Establishes protocols for combative sports; authorizes mixed martial arts events in this state; establishes procedures for applications for licenses; establishes penalties for violations; imposes taxes on gross receipts of such events.
The Coalition to Legalize Mixed Martial Arts in New York is a non-partisan group of organizations, gyms, business owners, and individuals who volunteer to support the legalization and regulation of mixed martial arts (MMA) in the state of New York. There are currently at least 260 gyms in New York State today where MMA is trained.[i]
The New York Legislature should support A04146 and advocate for an up or down vote on the Assembly floor for the following reasons:
1) In 1997 when "No Holds Barred (NHB)" or "Ultimate Fighting" was criminalized, the target activity was completely incongruous to the professional and amateur sport practiced today around the world and in 45 US States. New York is only one of three states with athletic commissions that do not regulate MMA. Since the year 2000 when the unified rules[ii] were adopted in California, and 2001 when the first regulated event was held in New Jersey, MMA has grown to be one of the most regulated sports practiced today. The sport of MMA we see today simply did not exist in 1997. Inasmuch, the old 1997 ban, along with its out-dated rationale, should not apply to the professional sport of MMA practiced today.
2) Today, MMA has the most stringent regulatory and medical requirements as well as a stellar safety record[iii] when compared to combat and contact sports already legal in New York. Furthermore, all the physical and psychological benefits of traditional martial arts and combat sports that form the foundation of MMA (boxing, Karate, Judo, Tae Kwon Do, wrestling, etc) are still present and accounted for in MMA. Simply put, MMA can be seen as a combination of the Olympic sports of boxing, wrestling, Judo, and Tae Kwon Do. In the end, regulating professional sports is the responsibility of NY State to its citizens. To not regulate MMA with full knowledge that there are unregulated shows occurring[iv] is unethical and places the safety of NY athletes at risk.
3) By legalizing and regulating the universally accepted amateur and professional sport of MMA, New York has the rare opportunity to generate 23+ million dollars annually from just two A level professional events[v]; all without creating a single new tax burden on our citizens. Furthermore, the growth of MMA related industry (gyms, clothing companies, tourism, television programming, etc) and smaller B level, amateur, and local events will contribute millions of dollars more to our state's recovery. Essentially, MMA equates with jobs and income for New York State. To continue criminalizing the sport and allowing neighboring states and countries to financially benefit as a result of New York’s out-dated 1990's rationale indicates fiscal irresponsibility during one of New York's darkest economic periods.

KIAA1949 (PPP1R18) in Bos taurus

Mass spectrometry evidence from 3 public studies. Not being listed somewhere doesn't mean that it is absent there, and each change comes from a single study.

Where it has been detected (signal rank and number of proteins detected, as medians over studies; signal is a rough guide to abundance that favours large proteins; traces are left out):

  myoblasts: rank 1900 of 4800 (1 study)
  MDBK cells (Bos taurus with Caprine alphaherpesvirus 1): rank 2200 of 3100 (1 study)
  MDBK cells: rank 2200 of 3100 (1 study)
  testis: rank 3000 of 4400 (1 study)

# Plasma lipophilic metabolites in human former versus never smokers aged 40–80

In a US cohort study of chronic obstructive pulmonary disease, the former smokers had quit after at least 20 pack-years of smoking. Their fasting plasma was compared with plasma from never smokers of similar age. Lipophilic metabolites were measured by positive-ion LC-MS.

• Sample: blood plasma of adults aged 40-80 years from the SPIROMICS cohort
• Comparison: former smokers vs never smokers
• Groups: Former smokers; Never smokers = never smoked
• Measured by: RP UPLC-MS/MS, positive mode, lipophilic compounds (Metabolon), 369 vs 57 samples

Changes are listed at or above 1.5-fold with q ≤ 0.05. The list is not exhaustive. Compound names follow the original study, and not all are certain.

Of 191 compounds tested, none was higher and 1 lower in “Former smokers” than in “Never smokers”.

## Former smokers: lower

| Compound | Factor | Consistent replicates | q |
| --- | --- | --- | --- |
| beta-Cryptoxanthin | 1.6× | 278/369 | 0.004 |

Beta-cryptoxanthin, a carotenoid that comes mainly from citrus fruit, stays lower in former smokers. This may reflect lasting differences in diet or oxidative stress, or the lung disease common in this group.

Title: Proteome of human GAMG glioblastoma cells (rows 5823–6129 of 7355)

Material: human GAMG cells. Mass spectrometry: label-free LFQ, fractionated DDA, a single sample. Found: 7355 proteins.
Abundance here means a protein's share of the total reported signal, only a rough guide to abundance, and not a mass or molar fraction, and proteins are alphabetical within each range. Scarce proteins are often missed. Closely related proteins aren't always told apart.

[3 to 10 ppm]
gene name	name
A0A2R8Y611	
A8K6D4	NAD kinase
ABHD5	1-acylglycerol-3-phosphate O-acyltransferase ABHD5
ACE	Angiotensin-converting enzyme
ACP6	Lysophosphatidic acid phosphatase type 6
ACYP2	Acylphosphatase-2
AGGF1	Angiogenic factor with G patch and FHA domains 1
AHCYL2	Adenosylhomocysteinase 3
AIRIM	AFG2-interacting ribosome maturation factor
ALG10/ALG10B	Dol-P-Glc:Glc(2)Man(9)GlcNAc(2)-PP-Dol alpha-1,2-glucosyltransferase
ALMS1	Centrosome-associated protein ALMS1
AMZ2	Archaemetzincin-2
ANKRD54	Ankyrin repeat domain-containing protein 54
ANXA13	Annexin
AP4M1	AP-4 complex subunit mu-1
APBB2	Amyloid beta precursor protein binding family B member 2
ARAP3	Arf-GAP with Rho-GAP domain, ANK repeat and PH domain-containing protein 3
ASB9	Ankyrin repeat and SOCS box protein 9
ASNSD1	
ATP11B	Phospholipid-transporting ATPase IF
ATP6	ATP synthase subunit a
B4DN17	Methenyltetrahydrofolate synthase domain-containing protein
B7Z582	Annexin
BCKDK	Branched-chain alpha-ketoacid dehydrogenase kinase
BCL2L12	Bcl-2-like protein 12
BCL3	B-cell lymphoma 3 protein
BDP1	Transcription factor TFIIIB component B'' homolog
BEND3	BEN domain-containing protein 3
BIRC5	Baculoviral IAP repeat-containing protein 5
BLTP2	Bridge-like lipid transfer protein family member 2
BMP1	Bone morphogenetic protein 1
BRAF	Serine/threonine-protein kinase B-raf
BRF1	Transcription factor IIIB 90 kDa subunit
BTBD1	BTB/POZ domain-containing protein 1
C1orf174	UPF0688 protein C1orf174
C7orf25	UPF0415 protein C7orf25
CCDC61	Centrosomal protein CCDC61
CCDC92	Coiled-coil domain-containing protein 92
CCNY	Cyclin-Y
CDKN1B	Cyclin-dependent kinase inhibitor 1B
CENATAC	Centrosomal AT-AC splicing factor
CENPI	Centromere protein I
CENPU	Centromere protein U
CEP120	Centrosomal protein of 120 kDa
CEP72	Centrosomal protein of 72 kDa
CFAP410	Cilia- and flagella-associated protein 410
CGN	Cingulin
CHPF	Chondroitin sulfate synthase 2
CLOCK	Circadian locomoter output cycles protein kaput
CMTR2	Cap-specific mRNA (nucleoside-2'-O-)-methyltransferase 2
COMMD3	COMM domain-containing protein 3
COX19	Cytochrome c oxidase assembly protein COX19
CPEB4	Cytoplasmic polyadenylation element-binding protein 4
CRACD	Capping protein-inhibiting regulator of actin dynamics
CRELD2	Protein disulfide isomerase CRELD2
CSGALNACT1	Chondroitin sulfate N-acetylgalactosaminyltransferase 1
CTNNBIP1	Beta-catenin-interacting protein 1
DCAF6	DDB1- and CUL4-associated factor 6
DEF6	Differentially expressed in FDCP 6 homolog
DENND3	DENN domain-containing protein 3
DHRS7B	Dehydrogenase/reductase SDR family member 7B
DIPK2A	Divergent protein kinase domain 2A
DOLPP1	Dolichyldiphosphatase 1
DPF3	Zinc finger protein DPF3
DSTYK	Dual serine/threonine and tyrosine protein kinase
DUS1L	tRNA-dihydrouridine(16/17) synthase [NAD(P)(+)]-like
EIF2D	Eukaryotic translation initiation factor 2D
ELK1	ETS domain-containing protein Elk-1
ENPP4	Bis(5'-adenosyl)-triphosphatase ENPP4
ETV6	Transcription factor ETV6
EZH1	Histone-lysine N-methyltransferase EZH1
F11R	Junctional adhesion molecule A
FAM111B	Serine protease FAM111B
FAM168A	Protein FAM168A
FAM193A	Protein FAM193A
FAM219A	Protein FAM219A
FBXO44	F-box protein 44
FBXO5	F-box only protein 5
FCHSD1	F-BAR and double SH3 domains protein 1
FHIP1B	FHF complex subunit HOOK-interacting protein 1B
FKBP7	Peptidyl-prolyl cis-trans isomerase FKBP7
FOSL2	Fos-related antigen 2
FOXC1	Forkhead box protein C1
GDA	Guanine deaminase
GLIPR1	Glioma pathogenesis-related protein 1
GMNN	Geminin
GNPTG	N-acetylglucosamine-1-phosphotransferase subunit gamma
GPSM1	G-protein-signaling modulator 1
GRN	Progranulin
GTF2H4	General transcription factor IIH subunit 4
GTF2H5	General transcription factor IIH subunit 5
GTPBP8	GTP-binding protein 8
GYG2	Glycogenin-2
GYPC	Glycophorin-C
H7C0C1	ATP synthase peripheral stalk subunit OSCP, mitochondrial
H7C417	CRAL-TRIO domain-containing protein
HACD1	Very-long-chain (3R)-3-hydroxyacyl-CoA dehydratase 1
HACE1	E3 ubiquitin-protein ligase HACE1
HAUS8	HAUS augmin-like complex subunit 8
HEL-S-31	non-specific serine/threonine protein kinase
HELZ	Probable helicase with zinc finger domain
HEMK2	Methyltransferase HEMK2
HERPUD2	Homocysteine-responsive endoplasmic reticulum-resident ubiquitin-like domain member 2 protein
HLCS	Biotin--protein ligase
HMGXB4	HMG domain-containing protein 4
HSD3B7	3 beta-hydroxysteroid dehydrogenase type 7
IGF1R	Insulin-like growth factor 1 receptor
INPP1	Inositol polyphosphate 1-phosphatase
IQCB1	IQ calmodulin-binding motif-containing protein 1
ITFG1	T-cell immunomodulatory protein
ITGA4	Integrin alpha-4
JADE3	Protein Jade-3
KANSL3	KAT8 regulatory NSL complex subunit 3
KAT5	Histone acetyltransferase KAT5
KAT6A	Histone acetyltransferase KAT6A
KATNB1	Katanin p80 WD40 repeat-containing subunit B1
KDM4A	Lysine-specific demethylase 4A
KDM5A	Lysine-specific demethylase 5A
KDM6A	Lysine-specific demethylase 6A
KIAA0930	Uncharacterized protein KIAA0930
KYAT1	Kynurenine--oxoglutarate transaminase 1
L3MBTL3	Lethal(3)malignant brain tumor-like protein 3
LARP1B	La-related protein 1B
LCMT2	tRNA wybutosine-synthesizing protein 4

In conclusion, I would once again urge all members of the Assembly to re-read the March 15th memo authored by Chairman of Labor, Assemblyman Keith L. T. Wright[vi]. Assemblyman Wright clearly outlines why legalization and regulation of MMA in New York is imperative this year. I urge all members of the Assembly to follow the lead of the Senate where companion legislation S1707A passed with an overwhelming majority of 42-18 (as compared to last year’s 32-26 Senate vote). Finally, I strongly recommend that all Assembly members join the ranks of Governor George Pataki and Senator John McCain, who once led the oppositional charge, but now acknowledge that MMA has evolved far past its neanderthal roots and blossomed into a worldwide professional sport[vii].
Founder, Coalition to Legalize Mixed Martial Arts in New York
[ii] Association of Boxing Commissions. SUMMARY REPORT: Discussion and Review of UNIFIED RULES OF MIXED MARTIAL ARTS. http://www.abcboxing.com/unified_mma_rules.html
[iii] Journal of Sports Science and Medicine (2006) CSSI, 136-142. Incidents of Injury in Professional Mixed Martial Arts Competitions. Bledsoe, G. H., Hsu, E.B., Grabowski, J.G., Brill, J.D., and Li, G. http://www.jssm.org/combat/1/18/v5combat-18.pdf
[iv] ESPN. February 16, 2011. New York MMA: An underground story. Josh Gross. http://sports.espn.go.com/extra/mma/columns/story?id=6128694
[v] HR&A Economic Impact Study. January, 2011 http://www.mmafacts.com/images/FE/chain226siteType8/site195/client/HR&A%20Study_Analysis%20of%20UFC%20and%20MMA%20events_1.12.pdf
[vi] NYMMANOW. Wright is Right! A Message to NYS Assembly and New Yorkers. http://nymmanow.blogspot.com/2011/04/message-to-nys-assembly-and-new-yorkers.html
[vii] Huffington Post. March 23, 2011. Mixed Martial Arts in New York: Still Fighting for the Right. Steven Jefferies. http://www.huffingtonpost.com/steven-jefferies/post_2011_b_864998.html